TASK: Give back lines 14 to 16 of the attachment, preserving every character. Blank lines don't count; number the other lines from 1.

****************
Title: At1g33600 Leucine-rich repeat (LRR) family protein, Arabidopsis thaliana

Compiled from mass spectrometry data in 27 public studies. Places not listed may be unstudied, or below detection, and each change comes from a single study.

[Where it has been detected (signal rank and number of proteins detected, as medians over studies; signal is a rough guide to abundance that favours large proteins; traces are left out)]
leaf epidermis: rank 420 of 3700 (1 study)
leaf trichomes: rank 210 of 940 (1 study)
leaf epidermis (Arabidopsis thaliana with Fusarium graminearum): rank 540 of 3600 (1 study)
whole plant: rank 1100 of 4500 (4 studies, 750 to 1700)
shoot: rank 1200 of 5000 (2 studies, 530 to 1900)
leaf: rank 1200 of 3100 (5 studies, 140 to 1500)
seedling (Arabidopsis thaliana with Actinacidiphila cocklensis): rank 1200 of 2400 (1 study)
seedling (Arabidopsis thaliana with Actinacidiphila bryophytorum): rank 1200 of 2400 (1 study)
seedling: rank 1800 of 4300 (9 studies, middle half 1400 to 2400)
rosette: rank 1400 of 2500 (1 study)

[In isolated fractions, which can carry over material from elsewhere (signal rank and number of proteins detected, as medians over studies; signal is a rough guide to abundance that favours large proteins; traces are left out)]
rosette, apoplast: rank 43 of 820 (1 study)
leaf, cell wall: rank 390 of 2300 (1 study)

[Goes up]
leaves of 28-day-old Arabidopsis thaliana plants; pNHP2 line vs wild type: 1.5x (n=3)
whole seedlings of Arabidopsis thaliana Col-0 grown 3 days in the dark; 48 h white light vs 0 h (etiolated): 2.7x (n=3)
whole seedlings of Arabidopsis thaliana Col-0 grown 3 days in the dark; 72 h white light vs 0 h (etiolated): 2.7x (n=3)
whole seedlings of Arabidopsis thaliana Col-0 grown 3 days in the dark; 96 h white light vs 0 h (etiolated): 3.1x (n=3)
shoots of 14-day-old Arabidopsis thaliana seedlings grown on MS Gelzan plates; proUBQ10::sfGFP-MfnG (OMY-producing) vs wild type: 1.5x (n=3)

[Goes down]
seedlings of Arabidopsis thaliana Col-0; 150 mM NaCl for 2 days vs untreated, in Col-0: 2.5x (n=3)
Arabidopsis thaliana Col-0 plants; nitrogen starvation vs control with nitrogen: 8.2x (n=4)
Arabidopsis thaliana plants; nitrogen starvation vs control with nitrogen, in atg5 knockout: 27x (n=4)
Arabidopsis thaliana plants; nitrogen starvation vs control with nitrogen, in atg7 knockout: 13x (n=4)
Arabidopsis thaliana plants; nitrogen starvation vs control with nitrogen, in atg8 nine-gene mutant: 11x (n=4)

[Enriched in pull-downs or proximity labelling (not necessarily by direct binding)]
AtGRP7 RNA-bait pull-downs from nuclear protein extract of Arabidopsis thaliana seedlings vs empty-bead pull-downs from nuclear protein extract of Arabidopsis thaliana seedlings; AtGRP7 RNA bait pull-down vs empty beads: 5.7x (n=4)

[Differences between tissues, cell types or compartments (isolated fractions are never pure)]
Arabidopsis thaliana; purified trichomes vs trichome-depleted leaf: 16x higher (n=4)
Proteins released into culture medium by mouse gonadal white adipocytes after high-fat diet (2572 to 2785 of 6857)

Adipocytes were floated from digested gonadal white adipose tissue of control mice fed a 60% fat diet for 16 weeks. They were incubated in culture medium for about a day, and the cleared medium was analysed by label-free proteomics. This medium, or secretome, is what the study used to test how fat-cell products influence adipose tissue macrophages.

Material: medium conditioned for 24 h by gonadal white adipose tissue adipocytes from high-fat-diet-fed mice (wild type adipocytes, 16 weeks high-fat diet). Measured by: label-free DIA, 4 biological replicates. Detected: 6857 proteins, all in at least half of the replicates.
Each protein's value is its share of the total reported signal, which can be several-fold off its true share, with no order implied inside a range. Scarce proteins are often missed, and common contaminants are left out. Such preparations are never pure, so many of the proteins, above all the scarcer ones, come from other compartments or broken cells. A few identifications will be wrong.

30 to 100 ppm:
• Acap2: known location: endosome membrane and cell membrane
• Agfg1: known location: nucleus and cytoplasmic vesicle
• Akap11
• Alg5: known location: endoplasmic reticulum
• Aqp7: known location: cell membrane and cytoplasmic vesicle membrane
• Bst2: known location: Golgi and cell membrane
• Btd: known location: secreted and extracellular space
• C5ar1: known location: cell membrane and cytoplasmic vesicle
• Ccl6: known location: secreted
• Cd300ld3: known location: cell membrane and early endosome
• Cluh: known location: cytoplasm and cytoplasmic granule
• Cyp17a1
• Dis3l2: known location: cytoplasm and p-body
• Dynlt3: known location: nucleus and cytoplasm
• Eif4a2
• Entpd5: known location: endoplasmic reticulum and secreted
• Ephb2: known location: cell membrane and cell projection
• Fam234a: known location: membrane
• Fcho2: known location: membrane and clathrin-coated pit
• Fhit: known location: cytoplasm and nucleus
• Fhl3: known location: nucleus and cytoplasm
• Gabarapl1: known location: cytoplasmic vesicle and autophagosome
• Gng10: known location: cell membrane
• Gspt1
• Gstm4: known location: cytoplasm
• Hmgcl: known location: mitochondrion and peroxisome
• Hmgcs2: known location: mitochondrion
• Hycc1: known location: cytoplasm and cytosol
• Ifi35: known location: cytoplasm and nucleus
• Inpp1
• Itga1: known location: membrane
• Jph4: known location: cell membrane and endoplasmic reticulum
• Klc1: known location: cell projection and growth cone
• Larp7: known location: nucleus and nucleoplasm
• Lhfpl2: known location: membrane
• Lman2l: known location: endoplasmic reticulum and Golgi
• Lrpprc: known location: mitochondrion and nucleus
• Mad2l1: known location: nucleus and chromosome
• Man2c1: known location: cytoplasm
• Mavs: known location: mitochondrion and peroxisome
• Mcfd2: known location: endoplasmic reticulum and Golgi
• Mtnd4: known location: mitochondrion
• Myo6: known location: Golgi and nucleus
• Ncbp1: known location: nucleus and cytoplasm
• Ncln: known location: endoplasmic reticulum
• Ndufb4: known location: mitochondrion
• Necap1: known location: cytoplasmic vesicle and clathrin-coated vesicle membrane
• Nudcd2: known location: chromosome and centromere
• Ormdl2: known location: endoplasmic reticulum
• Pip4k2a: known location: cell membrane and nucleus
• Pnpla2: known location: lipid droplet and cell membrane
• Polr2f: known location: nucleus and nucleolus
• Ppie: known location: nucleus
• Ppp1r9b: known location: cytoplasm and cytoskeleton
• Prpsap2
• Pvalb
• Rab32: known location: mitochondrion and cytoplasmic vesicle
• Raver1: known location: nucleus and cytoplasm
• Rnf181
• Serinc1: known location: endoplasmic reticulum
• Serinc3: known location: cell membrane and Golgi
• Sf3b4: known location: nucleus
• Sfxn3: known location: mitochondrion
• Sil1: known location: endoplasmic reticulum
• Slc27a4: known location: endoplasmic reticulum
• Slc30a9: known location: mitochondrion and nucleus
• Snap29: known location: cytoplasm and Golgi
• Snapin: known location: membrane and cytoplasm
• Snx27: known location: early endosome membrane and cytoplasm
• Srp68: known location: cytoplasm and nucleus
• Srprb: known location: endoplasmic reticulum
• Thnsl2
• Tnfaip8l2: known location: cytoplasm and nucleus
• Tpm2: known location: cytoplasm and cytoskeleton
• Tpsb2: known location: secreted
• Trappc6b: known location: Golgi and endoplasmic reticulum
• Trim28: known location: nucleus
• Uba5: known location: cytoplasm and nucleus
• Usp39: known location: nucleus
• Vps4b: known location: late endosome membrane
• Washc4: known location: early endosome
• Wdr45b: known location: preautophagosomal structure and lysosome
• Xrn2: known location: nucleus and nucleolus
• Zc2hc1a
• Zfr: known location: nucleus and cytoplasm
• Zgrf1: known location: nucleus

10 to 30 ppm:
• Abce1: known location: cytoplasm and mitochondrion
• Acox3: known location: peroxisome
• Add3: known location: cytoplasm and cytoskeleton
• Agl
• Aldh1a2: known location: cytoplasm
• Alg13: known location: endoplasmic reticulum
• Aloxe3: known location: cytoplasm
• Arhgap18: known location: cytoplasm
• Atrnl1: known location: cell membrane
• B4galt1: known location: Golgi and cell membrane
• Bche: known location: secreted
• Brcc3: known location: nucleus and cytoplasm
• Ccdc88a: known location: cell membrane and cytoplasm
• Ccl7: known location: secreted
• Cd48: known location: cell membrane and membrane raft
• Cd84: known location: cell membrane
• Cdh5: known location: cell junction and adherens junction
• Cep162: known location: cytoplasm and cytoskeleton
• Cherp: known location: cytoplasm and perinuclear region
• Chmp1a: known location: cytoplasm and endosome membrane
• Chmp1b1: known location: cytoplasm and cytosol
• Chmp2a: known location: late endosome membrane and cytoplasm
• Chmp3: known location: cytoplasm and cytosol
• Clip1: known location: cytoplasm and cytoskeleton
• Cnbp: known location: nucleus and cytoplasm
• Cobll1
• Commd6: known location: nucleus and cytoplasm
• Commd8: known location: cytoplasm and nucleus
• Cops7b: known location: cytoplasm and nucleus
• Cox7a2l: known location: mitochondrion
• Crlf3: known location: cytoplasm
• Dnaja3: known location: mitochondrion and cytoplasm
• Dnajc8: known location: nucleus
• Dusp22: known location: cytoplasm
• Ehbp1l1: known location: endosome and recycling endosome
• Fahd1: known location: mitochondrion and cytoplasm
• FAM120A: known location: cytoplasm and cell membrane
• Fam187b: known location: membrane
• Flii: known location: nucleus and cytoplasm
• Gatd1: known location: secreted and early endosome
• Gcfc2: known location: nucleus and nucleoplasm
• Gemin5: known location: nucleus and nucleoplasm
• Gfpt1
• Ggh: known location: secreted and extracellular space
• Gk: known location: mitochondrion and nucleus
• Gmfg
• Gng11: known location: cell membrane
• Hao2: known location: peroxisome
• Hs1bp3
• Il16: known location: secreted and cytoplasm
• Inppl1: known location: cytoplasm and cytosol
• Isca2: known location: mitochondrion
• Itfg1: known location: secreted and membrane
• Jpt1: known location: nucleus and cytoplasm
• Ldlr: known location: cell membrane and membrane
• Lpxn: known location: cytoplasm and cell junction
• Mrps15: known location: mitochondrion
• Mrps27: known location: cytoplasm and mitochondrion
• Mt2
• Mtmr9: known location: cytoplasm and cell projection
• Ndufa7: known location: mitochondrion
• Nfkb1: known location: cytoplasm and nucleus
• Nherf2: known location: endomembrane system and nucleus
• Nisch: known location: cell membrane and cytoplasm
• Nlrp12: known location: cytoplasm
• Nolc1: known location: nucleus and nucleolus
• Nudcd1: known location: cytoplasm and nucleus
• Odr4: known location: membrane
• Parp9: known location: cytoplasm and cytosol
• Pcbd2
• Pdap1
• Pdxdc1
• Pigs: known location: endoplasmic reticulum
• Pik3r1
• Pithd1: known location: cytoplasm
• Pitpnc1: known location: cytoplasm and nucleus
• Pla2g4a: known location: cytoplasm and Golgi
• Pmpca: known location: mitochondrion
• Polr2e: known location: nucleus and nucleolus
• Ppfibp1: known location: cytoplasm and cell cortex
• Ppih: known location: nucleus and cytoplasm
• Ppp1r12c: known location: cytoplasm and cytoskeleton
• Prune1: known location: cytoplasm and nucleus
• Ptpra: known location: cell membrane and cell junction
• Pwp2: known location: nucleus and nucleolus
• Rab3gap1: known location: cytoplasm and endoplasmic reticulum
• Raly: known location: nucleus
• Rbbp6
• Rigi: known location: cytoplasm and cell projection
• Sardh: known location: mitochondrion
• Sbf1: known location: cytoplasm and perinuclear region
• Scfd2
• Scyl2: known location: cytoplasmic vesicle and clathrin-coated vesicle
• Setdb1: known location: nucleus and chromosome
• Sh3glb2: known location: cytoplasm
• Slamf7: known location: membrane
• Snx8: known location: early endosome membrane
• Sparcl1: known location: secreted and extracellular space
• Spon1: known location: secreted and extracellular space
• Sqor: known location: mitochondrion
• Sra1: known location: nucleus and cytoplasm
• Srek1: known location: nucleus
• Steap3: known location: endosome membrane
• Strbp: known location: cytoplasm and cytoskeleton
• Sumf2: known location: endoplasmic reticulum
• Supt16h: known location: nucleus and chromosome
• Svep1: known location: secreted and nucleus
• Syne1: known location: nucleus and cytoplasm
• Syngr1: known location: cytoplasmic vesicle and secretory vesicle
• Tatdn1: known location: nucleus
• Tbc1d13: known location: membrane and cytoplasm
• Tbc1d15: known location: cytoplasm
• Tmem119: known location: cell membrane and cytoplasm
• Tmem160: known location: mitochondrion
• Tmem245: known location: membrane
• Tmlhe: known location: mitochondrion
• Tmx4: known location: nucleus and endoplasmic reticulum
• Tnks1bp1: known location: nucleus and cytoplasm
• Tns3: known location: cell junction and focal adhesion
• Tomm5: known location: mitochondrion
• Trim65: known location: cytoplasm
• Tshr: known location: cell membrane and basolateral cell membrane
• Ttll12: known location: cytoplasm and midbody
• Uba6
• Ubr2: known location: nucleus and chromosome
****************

[In isolated fractions, which can carry over material from elsewhere (signal rank and number of proteins detected, as medians over studies; signal is a rough guide to abundance that favours large proteins; traces are left out)]
rosette, apoplast: rank 43 of 820 (1 study)
leaf, cell wall: rank 390 of 2300 (1 study)